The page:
Spurs are reportedly keen to follow up their initial interest in Juventus’ aged centre-midfield sage Andrea Pirlo by attempting to bring him in on a free-transfer this summer, but while he would be bound to sell a fair few replica shirts it’s debatable as to whether AVB’s men really need the Italian.
Tottenham are 13/10 sixth-favourites in bwin’s Premier League top-four finish betting.
Etienne Capoue was Whoscored.com’s second-highest rated player in Ligue 1 in 2012/13.
Only Zlatan Ibrahimovic was rewarded a higher Whoscored.com average performance rating last term than summer signing Capoue, who at nine years Pirlo’s junior has the potential to be a long-term fixture in the Lilywhites midfield.
The Frenchman should be more than capable of providing a solid platform for attacks as a deep-lying playmaker when he returns from injury, after averaging the joint-most passes per game in his native land during 2012/13.
Both achievements were all the more impressive considering he was playing for a Toulouse side that finished the campaign in tenth place.
Full-backs are the most pressing recruitment dilemma.
Pirlo would undoubtedly command a signing-on fee and wages unlikely to be truly commensurate to his long-term contribution to the Spurs cause and the club are far more in need of reinforcements at full-back than midfield, where Sandro is also available.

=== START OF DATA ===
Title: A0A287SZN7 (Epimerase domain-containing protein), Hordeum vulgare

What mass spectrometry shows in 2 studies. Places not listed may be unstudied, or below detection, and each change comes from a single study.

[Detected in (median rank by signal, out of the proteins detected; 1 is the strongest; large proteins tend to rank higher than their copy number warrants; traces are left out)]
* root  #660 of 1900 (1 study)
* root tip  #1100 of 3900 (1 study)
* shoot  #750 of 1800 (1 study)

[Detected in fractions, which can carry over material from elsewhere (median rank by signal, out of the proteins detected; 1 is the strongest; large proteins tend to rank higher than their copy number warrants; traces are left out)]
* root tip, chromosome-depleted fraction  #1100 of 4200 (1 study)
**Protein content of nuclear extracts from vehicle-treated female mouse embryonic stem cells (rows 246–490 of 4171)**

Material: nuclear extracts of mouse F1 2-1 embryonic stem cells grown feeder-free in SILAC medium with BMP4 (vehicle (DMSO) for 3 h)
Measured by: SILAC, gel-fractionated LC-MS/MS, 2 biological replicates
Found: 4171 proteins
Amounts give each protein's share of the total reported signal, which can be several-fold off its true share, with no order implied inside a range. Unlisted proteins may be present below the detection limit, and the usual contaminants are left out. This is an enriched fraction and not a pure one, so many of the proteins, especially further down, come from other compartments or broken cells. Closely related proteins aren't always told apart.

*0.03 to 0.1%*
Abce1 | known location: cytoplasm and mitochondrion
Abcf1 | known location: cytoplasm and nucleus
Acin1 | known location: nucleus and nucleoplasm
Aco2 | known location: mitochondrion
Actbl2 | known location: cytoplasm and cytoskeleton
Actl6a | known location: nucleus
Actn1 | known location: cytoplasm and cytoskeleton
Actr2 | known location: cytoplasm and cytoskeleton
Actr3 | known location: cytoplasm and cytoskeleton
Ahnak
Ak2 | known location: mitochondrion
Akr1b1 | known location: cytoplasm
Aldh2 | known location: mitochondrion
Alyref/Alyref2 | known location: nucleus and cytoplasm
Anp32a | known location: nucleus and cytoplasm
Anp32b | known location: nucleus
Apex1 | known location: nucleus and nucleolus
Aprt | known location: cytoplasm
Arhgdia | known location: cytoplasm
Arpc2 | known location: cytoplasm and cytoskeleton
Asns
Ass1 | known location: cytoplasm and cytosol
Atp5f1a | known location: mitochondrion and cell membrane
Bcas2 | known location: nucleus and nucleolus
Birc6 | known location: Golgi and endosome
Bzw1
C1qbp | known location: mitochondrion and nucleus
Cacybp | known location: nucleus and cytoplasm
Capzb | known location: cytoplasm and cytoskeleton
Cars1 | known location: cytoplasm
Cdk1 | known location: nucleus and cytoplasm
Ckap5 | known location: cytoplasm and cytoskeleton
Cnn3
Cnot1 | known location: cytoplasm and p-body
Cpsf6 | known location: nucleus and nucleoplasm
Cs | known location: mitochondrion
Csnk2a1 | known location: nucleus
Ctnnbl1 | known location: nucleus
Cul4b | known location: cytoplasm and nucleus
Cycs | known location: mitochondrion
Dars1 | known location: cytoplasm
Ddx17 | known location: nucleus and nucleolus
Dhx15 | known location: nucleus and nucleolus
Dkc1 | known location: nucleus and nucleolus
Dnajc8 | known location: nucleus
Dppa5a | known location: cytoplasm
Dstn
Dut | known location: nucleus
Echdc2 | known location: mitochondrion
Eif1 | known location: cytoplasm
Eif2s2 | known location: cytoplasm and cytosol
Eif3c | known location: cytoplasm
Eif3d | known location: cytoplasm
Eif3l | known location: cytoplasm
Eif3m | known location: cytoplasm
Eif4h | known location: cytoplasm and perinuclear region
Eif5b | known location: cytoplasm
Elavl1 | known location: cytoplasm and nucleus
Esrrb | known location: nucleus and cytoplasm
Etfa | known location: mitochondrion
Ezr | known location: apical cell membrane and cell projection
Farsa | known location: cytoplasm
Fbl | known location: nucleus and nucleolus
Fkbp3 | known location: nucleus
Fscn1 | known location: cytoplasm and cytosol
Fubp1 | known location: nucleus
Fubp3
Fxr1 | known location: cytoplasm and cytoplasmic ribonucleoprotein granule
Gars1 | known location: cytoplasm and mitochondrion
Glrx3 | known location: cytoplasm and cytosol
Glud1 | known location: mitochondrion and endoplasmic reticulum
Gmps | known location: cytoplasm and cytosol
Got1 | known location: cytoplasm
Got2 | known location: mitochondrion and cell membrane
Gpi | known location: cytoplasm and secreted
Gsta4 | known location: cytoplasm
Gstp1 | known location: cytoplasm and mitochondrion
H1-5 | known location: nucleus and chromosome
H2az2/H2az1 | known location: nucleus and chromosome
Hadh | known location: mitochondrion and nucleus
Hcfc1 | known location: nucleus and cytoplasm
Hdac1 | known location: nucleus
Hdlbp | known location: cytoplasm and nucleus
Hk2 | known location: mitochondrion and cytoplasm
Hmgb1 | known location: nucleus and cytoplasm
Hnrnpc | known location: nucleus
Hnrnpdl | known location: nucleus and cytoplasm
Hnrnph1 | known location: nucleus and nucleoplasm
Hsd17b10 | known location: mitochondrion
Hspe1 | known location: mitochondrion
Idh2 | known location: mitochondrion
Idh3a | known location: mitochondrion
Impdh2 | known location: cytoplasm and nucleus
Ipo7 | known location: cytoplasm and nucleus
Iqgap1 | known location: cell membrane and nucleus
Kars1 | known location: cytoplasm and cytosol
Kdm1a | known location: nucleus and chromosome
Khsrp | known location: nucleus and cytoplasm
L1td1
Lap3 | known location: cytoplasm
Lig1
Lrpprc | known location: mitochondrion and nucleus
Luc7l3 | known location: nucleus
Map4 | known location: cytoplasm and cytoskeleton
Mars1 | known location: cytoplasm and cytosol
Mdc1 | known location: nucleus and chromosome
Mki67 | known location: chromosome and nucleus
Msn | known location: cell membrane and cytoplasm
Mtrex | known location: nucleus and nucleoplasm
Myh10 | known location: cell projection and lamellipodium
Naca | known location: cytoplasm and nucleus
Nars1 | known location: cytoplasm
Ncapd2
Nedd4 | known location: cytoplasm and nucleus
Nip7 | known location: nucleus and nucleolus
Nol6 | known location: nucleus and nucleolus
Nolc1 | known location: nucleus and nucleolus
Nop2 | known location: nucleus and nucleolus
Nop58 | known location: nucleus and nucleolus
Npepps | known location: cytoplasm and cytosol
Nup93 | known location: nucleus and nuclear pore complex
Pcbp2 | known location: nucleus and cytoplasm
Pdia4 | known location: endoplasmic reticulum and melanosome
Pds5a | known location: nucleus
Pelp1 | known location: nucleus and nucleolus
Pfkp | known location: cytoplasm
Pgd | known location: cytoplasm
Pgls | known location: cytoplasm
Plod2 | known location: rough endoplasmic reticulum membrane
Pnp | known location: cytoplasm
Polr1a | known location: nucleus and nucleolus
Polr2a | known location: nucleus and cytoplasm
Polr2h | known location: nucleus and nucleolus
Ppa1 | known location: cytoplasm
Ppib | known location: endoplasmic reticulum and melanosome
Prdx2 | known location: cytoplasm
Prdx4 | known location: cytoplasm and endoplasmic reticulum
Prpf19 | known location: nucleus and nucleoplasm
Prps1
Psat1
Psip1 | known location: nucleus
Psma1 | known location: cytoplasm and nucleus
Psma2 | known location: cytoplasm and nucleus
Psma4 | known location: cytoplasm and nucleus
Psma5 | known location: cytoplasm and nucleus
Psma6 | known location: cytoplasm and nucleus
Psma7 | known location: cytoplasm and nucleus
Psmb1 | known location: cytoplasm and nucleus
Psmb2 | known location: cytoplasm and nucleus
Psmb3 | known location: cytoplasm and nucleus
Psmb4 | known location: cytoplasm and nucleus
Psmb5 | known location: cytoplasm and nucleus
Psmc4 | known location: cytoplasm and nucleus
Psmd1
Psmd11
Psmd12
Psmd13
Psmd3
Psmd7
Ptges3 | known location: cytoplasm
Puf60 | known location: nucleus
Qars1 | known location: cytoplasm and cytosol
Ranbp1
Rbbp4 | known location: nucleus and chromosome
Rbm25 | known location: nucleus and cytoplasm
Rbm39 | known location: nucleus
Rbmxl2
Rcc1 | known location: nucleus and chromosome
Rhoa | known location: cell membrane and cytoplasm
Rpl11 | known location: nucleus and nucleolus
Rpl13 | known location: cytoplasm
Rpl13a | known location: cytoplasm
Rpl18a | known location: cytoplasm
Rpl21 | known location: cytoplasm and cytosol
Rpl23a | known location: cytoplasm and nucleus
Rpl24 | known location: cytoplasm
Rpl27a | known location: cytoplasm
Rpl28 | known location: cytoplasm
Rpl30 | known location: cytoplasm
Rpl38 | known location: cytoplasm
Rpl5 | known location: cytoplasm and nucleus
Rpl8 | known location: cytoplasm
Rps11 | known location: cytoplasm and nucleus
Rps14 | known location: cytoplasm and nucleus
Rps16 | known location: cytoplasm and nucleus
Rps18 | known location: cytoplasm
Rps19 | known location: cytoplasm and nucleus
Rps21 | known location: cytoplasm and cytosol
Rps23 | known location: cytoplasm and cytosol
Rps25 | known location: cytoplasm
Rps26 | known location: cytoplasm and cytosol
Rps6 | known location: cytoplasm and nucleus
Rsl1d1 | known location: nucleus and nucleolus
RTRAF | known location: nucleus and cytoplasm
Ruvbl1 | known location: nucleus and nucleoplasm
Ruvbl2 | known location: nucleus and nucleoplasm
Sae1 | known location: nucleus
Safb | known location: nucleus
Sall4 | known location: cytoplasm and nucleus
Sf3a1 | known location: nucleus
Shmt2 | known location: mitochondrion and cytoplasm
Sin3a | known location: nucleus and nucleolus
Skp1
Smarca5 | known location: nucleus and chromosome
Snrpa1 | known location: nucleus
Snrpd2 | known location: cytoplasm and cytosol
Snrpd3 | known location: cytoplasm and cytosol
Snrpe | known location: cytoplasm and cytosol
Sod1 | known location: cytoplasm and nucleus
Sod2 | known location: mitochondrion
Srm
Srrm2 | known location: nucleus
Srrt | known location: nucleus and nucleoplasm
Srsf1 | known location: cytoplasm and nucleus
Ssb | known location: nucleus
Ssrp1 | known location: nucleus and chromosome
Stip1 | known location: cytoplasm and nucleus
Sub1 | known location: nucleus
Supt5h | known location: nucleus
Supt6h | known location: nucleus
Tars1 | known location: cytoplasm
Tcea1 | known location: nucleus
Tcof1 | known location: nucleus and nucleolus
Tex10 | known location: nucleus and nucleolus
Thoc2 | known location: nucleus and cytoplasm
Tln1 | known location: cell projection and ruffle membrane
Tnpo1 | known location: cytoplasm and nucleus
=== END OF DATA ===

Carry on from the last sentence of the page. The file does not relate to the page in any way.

Beyond Danny Rose and the Kyles Naughton and Walker, AVB has only his centre-halves to draw upon for experienced cover, with Rose the only genuine left-footer among that number.
Considering the Lilywhites have at times suffered from a chronic lack of width this season a creative and attacking left-sided full-back like summer target Fabio Coentrao or indeed Leighton Baines should be a much higher priority than bringing in a veteran luxury signing such as the Juve puppet master.
Pirlo will be 35 by the time he could potentially join the Lilywhites.
The more sedate pace and less physical style of play in Serie A has undoubtedly aided the Azzurri centurion in playing 86 games over the last two campaigns.
In the maelstrom of the average Premier League midfield it’s hard not be dubious that he may fail to make such a concerted contribution.
After all similarly feted midfielders such as Paul Scholes were only deemed suitable for peripheral roles as they entered the second half of their thirties.